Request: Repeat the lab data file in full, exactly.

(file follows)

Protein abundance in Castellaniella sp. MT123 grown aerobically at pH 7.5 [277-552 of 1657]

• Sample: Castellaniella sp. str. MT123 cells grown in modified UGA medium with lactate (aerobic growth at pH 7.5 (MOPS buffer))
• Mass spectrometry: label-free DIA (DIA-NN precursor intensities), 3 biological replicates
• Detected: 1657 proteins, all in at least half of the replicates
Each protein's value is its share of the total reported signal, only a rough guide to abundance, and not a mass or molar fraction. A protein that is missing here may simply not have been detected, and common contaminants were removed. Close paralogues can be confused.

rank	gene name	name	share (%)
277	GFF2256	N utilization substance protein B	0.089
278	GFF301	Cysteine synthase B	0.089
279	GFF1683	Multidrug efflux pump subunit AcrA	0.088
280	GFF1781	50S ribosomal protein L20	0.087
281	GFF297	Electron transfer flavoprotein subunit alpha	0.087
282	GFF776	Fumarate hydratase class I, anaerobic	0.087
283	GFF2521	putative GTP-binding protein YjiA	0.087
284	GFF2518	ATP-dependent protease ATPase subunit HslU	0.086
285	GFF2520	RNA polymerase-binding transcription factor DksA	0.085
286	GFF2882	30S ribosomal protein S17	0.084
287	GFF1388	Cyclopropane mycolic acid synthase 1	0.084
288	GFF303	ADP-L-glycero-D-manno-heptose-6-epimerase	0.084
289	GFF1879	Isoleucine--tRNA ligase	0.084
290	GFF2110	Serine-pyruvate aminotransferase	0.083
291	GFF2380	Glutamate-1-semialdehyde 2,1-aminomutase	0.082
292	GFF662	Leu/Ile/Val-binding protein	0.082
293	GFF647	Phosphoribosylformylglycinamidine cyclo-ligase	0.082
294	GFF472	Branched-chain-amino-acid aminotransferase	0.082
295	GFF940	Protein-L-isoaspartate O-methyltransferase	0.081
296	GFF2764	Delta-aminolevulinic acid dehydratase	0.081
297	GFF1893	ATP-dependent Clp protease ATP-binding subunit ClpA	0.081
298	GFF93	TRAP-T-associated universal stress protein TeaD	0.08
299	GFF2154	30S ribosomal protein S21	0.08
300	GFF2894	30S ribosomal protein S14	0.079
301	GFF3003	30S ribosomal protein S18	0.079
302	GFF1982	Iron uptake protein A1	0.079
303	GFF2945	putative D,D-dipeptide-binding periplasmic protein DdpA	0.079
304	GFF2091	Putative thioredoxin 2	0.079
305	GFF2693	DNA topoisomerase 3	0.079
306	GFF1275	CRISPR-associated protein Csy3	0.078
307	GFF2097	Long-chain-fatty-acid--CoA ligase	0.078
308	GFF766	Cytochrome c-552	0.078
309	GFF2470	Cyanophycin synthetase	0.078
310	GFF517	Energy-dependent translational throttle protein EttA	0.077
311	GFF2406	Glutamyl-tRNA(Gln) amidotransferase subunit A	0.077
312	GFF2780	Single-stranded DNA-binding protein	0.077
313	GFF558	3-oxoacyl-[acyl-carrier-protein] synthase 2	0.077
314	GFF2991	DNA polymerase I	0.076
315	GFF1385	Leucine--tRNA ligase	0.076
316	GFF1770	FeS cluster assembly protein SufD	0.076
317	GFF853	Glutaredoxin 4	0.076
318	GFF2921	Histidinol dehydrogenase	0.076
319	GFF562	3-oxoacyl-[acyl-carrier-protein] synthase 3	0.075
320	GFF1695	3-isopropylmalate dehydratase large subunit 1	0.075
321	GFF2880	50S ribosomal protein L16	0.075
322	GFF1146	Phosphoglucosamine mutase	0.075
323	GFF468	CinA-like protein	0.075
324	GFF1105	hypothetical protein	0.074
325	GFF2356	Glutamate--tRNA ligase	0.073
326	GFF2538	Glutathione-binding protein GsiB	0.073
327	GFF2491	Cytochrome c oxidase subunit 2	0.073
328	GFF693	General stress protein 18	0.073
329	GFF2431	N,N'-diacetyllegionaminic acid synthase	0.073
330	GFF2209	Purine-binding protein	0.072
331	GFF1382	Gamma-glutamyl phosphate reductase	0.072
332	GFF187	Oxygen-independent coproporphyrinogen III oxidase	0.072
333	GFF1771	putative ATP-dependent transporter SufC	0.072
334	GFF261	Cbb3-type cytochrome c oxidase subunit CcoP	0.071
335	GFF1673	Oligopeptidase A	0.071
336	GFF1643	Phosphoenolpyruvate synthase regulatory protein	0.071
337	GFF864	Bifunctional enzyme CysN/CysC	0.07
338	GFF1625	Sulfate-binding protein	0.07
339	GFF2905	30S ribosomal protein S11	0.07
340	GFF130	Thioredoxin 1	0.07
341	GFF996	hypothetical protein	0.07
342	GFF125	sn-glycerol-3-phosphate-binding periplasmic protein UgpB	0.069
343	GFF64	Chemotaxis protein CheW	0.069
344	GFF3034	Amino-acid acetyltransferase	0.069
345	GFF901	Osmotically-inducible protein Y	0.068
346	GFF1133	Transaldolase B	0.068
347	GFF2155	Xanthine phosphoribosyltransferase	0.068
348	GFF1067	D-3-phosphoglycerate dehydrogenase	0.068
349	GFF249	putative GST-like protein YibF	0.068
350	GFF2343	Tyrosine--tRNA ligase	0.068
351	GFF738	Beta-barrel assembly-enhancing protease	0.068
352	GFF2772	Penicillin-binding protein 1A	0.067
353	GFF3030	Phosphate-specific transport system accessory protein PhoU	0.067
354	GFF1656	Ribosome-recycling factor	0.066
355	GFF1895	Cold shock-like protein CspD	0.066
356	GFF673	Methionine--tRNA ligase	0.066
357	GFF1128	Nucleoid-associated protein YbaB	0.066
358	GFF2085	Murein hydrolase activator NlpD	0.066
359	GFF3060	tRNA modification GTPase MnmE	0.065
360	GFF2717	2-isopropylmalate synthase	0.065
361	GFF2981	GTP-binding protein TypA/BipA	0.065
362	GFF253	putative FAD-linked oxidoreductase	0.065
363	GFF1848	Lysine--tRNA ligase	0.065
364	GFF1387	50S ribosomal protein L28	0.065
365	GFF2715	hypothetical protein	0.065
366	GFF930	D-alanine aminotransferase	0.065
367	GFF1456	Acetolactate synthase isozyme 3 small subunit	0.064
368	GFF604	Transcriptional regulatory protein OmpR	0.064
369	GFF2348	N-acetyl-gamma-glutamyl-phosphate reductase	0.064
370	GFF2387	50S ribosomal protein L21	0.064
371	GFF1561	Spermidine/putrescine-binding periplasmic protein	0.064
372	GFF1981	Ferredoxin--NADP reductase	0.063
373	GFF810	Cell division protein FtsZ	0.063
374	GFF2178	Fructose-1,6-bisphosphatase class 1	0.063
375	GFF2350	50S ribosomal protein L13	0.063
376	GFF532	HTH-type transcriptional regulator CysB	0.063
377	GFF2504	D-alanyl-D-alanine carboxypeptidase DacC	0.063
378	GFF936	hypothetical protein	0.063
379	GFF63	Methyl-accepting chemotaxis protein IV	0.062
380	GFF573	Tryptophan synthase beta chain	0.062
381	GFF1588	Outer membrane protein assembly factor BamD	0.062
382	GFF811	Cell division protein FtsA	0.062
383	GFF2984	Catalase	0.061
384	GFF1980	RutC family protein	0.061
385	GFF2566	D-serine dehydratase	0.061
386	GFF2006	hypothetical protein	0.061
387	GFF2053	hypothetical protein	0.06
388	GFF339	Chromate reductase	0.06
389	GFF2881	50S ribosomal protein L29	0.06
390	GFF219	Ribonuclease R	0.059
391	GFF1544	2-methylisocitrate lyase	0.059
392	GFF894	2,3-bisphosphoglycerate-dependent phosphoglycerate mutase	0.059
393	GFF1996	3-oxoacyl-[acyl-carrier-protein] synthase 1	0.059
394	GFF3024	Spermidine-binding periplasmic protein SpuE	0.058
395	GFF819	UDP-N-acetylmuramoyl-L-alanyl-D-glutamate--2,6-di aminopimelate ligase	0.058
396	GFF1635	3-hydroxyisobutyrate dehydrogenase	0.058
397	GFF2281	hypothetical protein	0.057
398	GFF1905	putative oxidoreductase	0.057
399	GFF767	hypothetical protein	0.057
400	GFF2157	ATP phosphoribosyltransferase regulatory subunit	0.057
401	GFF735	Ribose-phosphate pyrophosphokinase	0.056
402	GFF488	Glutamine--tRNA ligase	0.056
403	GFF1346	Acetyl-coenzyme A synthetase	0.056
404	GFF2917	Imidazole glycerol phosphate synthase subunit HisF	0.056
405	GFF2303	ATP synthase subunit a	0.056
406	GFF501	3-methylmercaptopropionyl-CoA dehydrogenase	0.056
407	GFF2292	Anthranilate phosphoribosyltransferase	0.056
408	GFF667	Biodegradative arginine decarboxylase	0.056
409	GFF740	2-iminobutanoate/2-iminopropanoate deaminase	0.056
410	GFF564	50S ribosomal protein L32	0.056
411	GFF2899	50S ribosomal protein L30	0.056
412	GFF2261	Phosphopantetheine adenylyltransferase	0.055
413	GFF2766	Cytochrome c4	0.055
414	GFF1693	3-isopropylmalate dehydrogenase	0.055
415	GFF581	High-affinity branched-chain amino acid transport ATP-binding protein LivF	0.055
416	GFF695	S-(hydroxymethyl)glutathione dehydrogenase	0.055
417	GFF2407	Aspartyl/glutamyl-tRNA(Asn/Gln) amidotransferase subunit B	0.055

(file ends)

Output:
Protein abundance in Castellaniella sp. MT123 grown aerobically at pH 7.5 [277-552 of 1657]

• Sample: Castellaniella sp. str. MT123 cells grown in modified UGA medium with lactate (aerobic growth at pH 7.5 (MOPS buffer))
• Mass spectrometry: label-free DIA (DIA-NN precursor intensities), 3 biological replicates
• Detected: 1657 proteins, all in at least half of the replicates
Each protein's value is its share of the total reported signal, only a rough guide to abundance, and not a mass or molar fraction. A protein that is missing here may simply not have been detected, and common contaminants were removed. Close paralogues can be confused.

rank	gene name	name	share (%)
277	GFF2256	N utilization substance protein B	0.089
278	GFF301	Cysteine synthase B	0.089
279	GFF1683	Multidrug efflux pump subunit AcrA	0.088
280	GFF1781	50S ribosomal protein L20	0.087
281	GFF297	Electron transfer flavoprotein subunit alpha	0.087
282	GFF776	Fumarate hydratase class I, anaerobic	0.087
283	GFF2521	putative GTP-binding protein YjiA	0.087
284	GFF2518	ATP-dependent protease ATPase subunit HslU	0.086
285	GFF2520	RNA polymerase-binding transcription factor DksA	0.085
286	GFF2882	30S ribosomal protein S17	0.084
287	GFF1388	Cyclopropane mycolic acid synthase 1	0.084
288	GFF303	ADP-L-glycero-D-manno-heptose-6-epimerase	0.084
289	GFF1879	Isoleucine--tRNA ligase	0.084
290	GFF2110	Serine-pyruvate aminotransferase	0.083
291	GFF2380	Glutamate-1-semialdehyde 2,1-aminomutase	0.082
292	GFF662	Leu/Ile/Val-binding protein	0.082
293	GFF647	Phosphoribosylformylglycinamidine cyclo-ligase	0.082
294	GFF472	Branched-chain-amino-acid aminotransferase	0.082
295	GFF940	Protein-L-isoaspartate O-methyltransferase	0.081
296	GFF2764	Delta-aminolevulinic acid dehydratase	0.081
297	GFF1893	ATP-dependent Clp protease ATP-binding subunit ClpA	0.081
298	GFF93	TRAP-T-associated universal stress protein TeaD	0.08
299	GFF2154	30S ribosomal protein S21	0.08
300	GFF2894	30S ribosomal protein S14	0.079
301	GFF3003	30S ribosomal protein S18	0.079
302	GFF1982	Iron uptake protein A1	0.079
303	GFF2945	putative D,D-dipeptide-binding periplasmic protein DdpA	0.079
304	GFF2091	Putative thioredoxin 2	0.079
305	GFF2693	DNA topoisomerase 3	0.079
306	GFF1275	CRISPR-associated protein Csy3	0.078
307	GFF2097	Long-chain-fatty-acid--CoA ligase	0.078
308	GFF766	Cytochrome c-552	0.078
309	GFF2470	Cyanophycin synthetase	0.078
310	GFF517	Energy-dependent translational throttle protein EttA	0.077
311	GFF2406	Glutamyl-tRNA(Gln) amidotransferase subunit A	0.077
312	GFF2780	Single-stranded DNA-binding protein	0.077
313	GFF558	3-oxoacyl-[acyl-carrier-protein] synthase 2	0.077
314	GFF2991	DNA polymerase I	0.076
315	GFF1385	Leucine--tRNA ligase	0.076
316	GFF1770	FeS cluster assembly protein SufD	0.076
317	GFF853	Glutaredoxin 4	0.076
318	GFF2921	Histidinol dehydrogenase	0.076
319	GFF562	3-oxoacyl-[acyl-carrier-protein] synthase 3	0.075
320	GFF1695	3-isopropylmalate dehydratase large subunit 1	0.075
321	GFF2880	50S ribosomal protein L16	0.075
322	GFF1146	Phosphoglucosamine mutase	0.075
323	GFF468	CinA-like protein	0.075
324	GFF1105	hypothetical protein	0.074
325	GFF2356	Glutamate--tRNA ligase	0.073
326	GFF2538	Glutathione-binding protein GsiB	0.073
327	GFF2491	Cytochrome c oxidase subunit 2	0.073
328	GFF693	General stress protein 18	0.073
329	GFF2431	N,N'-diacetyllegionaminic acid synthase	0.073
330	GFF2209	Purine-binding protein	0.072
331	GFF1382	Gamma-glutamyl phosphate reductase	0.072
332	GFF187	Oxygen-independent coproporphyrinogen III oxidase	0.072
333	GFF1771	putative ATP-dependent transporter SufC	0.072
334	GFF261	Cbb3-type cytochrome c oxidase subunit CcoP	0.071
335	GFF1673	Oligopeptidase A	0.071
336	GFF1643	Phosphoenolpyruvate synthase regulatory protein	0.071
337	GFF864	Bifunctional enzyme CysN/CysC	0.07
338	GFF1625	Sulfate-binding protein	0.07
339	GFF2905	30S ribosomal protein S11	0.07
340	GFF130	Thioredoxin 1	0.07
341	GFF996	hypothetical protein	0.07
342	GFF125	sn-glycerol-3-phosphate-binding periplasmic protein UgpB	0.069
343	GFF64	Chemotaxis protein CheW	0.069
344	GFF3034	Amino-acid acetyltransferase	0.069
345	GFF901	Osmotically-inducible protein Y	0.068
346	GFF1133	Transaldolase B	0.068
347	GFF2155	Xanthine phosphoribosyltransferase	0.068
348	GFF1067	D-3-phosphoglycerate dehydrogenase	0.068
349	GFF249	putative GST-like protein YibF	0.068
350	GFF2343	Tyrosine--tRNA ligase	0.068
351	GFF738	Beta-barrel assembly-enhancing protease	0.068
352	GFF2772	Penicillin-binding protein 1A	0.067
353	GFF3030	Phosphate-specific transport system accessory protein PhoU	0.067
354	GFF1656	Ribosome-recycling factor	0.066
355	GFF1895	Cold shock-like protein CspD	0.066
356	GFF673	Methionine--tRNA ligase	0.066
357	GFF1128	Nucleoid-associated protein YbaB	0.066
358	GFF2085	Murein hydrolase activator NlpD	0.066
359	GFF3060	tRNA modification GTPase MnmE	0.065
360	GFF2717	2-isopropylmalate synthase	0.065
361	GFF2981	GTP-binding protein TypA/BipA	0.065
362	GFF253	putative FAD-linked oxidoreductase	0.065
363	GFF1848	Lysine--tRNA ligase	0.065
364	GFF1387	50S ribosomal protein L28	0.065
365	GFF2715	hypothetical protein	0.065
366	GFF930	D-alanine aminotransferase	0.065
367	GFF1456	Acetolactate synthase isozyme 3 small subunit	0.064
368	GFF604	Transcriptional regulatory protein OmpR	0.064
369	GFF2348	N-acetyl-gamma-glutamyl-phosphate reductase	0.064
370	GFF2387	50S ribosomal protein L21	0.064
371	GFF1561	Spermidine/putrescine-binding periplasmic protein	0.064
372	GFF1981	Ferredoxin--NADP reductase	0.063
373	GFF810	Cell division protein FtsZ	0.063
374	GFF2178	Fructose-1,6-bisphosphatase class 1	0.063
375	GFF2350	50S ribosomal protein L13	0.063
376	GFF532	HTH-type transcriptional regulator CysB	0.063
377	GFF2504	D-alanyl-D-alanine carboxypeptidase DacC	0.063
378	GFF936	hypothetical protein	0.063
379	GFF63	Methyl-accepting chemotaxis protein IV	0.062
380	GFF573	Tryptophan synthase beta chain	0.062
381	GFF1588	Outer membrane protein assembly factor BamD	0.062
382	GFF811	Cell division protein FtsA	0.062
383	GFF2984	Catalase	0.061
384	GFF1980	RutC family protein	0.061
385	GFF2566	D-serine dehydratase	0.061
386	GFF2006	hypothetical protein	0.061
387	GFF2053	hypothetical protein	0.06
388	GFF339	Chromate reductase	0.06
389	GFF2881	50S ribosomal protein L29	0.06
390	GFF219	Ribonuclease R	0.059
391	GFF1544	2-methylisocitrate lyase	0.059
392	GFF894	2,3-bisphosphoglycerate-dependent phosphoglycerate mutase	0.059
393	GFF1996	3-oxoacyl-[acyl-carrier-protein] synthase 1	0.059
394	GFF3024	Spermidine-binding periplasmic protein SpuE	0.058
395	GFF819	UDP-N-acetylmuramoyl-L-alanyl-D-glutamate--2,6-di aminopimelate ligase	0.058
396	GFF1635	3-hydroxyisobutyrate dehydrogenase	0.058
397	GFF2281	hypothetical protein	0.057
398	GFF1905	putative oxidoreductase	0.057
399	GFF767	hypothetical protein	0.057
400	GFF2157	ATP phosphoribosyltransferase regulatory subunit	0.057
401	GFF735	Ribose-phosphate pyrophosphokinase	0.056
402	GFF488	Glutamine--tRNA ligase	0.056
403	GFF1346	Acetyl-coenzyme A synthetase	0.056
404	GFF2917	Imidazole glycerol phosphate synthase subunit HisF	0.056
405	GFF2303	ATP synthase subunit a	0.056
406	GFF501	3-methylmercaptopropionyl-CoA dehydrogenase	0.056
407	GFF2292	Anthranilate phosphoribosyltransferase	0.056
408	GFF667	Biodegradative arginine decarboxylase	0.056
409	GFF740	2-iminobutanoate/2-iminopropanoate deaminase	0.056
410	GFF564	50S ribosomal protein L32	0.056
411	GFF2899	50S ribosomal protein L30	0.056
412	GFF2261	Phosphopantetheine adenylyltransferase	0.055
413	GFF2766	Cytochrome c4	0.055
414	GFF1693	3-isopropylmalate dehydrogenase	0.055
415	GFF581	High-affinity branched-chain amino acid transport ATP-binding protein LivF	0.055
416	GFF695	S-(hydroxymethyl)glutathione dehydrogenase	0.055
417	GFF2407	Aspartyl/glutamyl-tRNA(Asn/Gln) amidotransferase subunit B	0.055